Again, if you’re from a battery company and see something amiss or have suggestions, we encourage you to get in touch with us.
About battery pricing & value
Now that we’ve worked out how to compare battery products on a level playing field, we can take a look at their respective prices and value. Provided you’ve got actual pricing details, the most important figures in the calculator below are probably in the ‘levelised cost of storage’ row. The figures that appear there effectively tell you how much you are paying for each kWh of energy moved through the battery over its warrantied lifetime, based on the out-of-pocket cost.
Where available, we’ve pre-entered indicative pricing details (which are for a fully installed system, including inverter where applicable). If we do have a figure, it will automatically appear in the last row when you select the product. where we don’t have this figure, you’ll see the text ‘<–Enter price details’. If you enter the out-of-pocket cost into the ‘Indicative installed system price’ column, the tool will automatically calculate the levelised cost of storage for you.
Battery Product Lifespan Comparison Tool
- Select up to five products from the first column (click the arrow to bring up a pull-down menu). Information will automatically appear in the rest of the columns, such as what type of product it is, plus capacity, throughput & value details (where available).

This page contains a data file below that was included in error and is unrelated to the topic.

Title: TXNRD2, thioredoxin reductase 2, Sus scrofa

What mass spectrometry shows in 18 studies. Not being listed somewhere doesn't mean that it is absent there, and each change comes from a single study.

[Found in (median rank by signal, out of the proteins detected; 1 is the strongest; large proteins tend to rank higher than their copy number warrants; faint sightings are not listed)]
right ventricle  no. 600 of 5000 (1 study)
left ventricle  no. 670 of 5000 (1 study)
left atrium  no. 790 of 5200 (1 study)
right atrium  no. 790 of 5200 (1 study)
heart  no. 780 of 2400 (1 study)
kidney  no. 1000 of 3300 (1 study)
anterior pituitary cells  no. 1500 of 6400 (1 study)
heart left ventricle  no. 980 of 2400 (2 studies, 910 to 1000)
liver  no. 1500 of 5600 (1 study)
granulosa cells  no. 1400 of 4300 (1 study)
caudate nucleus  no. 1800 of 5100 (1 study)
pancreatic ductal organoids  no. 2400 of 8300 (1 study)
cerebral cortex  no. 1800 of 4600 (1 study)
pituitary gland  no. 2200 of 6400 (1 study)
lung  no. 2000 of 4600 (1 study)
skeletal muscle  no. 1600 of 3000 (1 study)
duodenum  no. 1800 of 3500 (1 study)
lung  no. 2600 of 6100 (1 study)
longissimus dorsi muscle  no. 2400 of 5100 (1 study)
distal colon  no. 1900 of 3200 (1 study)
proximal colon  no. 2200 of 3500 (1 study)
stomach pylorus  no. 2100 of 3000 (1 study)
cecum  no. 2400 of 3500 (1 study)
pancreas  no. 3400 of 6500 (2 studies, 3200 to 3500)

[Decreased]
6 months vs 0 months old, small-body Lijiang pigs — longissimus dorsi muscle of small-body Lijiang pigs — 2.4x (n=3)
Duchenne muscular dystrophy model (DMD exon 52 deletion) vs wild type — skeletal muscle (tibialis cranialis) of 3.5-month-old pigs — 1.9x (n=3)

- Enter price details into the ‘Indicative installed system price’ column. By doing so, the calculator will automatically work out the product’s levelised cost of storage. For some products, the indicative installed price will appear automatically when you choose the product, but you can enter your own figure instead if you have one.
- After you’ve selected all the products that you’d like to include, you can take a screenshot to record the results. Unfortunately at the moment we do not have an automated printing feature, so the next best way to preserve the results for future reference is to either take a screenshot on your computer or to take a photo of the screen using your phone/camera.
- If you run into problems at any time, you can refresh the page to start over.
- Once you’ve finished entering details & comparing products, you can scroll down further to see the full list of products that are currently included in this tool, along with more specifications, information and links.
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Full list of battery storage products in our tool